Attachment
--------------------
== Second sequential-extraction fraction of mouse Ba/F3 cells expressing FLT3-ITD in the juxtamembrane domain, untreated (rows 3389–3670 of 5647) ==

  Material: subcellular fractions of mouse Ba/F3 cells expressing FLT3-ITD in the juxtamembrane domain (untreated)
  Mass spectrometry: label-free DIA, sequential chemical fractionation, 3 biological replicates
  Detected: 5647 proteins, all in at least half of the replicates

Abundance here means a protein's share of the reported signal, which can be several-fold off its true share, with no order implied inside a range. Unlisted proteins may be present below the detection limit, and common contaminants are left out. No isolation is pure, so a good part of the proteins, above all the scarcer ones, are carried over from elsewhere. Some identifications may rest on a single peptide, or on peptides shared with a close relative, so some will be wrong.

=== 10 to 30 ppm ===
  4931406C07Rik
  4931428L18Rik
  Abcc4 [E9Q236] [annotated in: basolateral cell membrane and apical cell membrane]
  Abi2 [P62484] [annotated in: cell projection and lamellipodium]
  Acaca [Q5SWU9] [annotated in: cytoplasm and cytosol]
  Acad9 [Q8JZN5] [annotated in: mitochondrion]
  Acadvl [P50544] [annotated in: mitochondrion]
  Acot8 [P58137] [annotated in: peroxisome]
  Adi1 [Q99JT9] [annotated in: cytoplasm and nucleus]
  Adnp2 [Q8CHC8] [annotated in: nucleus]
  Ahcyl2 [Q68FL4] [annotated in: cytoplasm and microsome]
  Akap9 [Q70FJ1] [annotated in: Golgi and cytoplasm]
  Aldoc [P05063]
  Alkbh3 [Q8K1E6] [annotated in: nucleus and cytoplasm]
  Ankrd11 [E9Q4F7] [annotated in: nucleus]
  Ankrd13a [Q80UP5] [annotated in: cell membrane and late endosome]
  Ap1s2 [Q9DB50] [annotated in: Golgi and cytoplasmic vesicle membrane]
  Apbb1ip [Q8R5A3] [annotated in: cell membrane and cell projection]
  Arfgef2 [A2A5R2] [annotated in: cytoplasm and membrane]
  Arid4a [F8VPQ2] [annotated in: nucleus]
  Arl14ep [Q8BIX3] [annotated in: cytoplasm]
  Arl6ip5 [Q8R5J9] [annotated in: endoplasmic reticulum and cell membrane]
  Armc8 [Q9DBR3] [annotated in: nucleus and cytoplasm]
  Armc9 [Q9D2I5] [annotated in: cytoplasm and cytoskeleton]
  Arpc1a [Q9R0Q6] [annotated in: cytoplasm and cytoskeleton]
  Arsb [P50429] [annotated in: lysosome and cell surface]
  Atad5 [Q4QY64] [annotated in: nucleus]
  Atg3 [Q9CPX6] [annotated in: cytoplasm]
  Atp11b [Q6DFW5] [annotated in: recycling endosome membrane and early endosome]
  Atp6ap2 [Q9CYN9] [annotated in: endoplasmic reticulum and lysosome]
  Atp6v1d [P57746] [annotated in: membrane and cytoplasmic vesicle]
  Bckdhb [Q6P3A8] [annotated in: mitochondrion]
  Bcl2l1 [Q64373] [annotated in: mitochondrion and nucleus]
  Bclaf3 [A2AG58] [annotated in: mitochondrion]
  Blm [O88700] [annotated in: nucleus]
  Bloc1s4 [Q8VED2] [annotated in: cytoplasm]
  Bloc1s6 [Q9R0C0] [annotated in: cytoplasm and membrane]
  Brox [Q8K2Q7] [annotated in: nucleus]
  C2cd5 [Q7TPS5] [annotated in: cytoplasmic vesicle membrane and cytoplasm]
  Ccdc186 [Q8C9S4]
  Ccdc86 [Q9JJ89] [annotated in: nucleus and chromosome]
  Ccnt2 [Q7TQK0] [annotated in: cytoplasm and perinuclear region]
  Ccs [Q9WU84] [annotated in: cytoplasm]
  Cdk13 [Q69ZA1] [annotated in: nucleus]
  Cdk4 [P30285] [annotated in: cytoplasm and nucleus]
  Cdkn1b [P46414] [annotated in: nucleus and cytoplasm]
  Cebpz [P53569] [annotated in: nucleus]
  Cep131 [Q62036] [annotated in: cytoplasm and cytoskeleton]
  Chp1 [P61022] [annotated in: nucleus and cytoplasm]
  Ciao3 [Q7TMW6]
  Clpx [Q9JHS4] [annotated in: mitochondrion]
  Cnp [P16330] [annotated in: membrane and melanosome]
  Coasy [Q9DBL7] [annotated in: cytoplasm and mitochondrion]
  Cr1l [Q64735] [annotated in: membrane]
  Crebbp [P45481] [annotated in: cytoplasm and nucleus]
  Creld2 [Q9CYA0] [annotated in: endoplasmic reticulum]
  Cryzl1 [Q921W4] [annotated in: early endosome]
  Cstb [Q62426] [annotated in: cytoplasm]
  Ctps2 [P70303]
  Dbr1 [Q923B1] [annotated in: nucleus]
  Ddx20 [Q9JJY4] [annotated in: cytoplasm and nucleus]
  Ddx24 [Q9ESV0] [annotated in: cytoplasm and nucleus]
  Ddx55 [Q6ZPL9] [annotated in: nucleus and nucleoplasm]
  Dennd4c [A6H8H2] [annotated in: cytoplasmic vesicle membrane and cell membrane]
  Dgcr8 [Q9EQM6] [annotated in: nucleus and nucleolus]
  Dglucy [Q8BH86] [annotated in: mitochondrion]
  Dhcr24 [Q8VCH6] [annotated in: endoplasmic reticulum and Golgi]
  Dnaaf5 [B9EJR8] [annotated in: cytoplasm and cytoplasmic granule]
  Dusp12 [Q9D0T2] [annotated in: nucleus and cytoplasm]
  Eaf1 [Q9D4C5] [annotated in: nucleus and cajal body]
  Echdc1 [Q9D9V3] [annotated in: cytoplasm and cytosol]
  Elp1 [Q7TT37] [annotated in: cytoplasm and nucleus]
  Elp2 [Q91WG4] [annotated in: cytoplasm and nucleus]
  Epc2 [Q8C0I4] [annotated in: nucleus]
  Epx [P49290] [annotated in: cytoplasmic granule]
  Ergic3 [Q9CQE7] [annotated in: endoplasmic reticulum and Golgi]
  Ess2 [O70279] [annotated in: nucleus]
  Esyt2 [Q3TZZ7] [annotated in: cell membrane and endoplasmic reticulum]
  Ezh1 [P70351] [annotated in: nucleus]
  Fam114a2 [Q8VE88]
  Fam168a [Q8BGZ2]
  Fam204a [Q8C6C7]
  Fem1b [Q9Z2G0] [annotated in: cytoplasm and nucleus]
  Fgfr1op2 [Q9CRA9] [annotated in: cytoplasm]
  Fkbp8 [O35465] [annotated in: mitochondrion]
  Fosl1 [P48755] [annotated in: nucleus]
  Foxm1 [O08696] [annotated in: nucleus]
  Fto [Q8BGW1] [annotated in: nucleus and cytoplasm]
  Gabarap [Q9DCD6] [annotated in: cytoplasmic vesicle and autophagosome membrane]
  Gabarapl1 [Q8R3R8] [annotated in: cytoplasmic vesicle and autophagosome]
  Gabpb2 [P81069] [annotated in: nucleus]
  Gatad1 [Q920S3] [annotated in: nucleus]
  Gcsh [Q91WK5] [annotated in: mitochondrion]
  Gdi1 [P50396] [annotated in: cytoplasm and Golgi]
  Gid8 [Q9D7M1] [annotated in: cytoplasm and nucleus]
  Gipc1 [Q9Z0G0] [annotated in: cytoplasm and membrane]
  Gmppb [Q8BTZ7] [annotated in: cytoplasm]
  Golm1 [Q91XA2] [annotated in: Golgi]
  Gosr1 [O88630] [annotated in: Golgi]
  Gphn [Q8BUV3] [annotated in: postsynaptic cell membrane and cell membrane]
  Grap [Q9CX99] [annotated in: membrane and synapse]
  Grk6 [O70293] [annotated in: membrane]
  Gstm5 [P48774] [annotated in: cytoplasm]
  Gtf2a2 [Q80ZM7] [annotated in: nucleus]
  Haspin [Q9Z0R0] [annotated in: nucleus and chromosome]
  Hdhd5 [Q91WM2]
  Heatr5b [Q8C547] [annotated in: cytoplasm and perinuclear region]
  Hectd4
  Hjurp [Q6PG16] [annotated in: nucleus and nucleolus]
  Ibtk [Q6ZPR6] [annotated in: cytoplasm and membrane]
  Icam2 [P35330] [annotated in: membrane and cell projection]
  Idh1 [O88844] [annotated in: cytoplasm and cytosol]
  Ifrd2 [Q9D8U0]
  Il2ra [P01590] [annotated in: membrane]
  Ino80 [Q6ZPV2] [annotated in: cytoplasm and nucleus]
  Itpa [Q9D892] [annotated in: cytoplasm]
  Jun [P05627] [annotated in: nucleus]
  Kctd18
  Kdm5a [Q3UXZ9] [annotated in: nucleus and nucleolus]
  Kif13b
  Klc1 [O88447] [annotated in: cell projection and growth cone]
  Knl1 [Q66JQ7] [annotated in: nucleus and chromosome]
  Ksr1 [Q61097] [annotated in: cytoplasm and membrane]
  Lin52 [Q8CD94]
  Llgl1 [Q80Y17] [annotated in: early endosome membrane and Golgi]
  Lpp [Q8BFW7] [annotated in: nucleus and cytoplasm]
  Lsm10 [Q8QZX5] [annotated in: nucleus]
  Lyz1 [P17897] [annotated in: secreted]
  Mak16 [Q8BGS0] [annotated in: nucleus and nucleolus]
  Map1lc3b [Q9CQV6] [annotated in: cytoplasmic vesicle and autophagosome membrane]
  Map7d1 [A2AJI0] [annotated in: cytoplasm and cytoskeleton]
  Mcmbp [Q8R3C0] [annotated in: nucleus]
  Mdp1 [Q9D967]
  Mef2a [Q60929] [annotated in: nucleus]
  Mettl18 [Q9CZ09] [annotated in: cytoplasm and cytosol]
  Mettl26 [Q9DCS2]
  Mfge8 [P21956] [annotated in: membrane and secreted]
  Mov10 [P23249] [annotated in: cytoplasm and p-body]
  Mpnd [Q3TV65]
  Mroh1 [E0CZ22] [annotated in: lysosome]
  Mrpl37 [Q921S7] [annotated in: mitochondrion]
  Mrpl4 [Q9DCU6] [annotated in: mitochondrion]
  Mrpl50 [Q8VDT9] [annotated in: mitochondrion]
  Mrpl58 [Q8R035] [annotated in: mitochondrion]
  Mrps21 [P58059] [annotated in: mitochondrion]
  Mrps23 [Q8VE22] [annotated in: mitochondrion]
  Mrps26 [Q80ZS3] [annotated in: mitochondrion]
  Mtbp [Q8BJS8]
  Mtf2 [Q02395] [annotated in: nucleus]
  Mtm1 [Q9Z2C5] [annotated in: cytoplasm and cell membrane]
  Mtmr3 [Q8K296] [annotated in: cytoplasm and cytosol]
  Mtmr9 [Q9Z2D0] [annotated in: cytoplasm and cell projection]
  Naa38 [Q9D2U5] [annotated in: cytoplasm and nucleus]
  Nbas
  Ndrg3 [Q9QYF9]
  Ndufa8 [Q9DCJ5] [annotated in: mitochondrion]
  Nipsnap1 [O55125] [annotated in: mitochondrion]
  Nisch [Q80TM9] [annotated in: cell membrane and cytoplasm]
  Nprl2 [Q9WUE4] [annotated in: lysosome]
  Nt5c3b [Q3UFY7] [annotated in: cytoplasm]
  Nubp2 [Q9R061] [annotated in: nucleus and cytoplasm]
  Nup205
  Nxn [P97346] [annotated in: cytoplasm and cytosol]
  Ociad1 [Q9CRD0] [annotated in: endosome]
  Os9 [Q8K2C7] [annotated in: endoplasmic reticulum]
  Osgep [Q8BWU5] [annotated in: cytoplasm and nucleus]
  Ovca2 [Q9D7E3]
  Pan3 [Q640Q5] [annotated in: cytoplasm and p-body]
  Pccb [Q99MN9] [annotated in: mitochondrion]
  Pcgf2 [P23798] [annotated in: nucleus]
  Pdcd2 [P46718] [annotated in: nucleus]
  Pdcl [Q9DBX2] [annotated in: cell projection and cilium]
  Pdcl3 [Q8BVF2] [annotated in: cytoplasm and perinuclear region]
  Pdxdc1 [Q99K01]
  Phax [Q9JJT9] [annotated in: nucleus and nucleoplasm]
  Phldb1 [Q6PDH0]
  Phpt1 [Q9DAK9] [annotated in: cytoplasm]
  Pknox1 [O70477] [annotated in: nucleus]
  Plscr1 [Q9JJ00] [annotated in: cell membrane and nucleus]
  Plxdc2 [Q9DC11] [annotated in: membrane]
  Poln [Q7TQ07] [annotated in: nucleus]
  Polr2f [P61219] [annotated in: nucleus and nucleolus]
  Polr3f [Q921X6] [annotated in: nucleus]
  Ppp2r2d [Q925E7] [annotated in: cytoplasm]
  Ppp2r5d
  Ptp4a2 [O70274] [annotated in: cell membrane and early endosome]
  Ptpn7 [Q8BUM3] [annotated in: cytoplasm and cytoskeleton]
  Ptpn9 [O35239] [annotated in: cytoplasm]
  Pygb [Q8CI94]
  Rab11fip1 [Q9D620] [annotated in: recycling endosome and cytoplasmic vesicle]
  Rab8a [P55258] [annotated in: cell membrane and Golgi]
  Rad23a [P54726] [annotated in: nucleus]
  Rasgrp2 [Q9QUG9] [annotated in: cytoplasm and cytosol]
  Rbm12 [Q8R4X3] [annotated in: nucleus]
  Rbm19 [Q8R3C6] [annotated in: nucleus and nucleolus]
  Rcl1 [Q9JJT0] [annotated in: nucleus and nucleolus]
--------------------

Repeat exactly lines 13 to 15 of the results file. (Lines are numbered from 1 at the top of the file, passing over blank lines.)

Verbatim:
  Acadvl [P50544] [annotated in: mitochondrion]
  Acot8 [P58137] [annotated in: peroxisome]
  Adi1 [Q99JT9] [annotated in: cytoplasm and nucleus]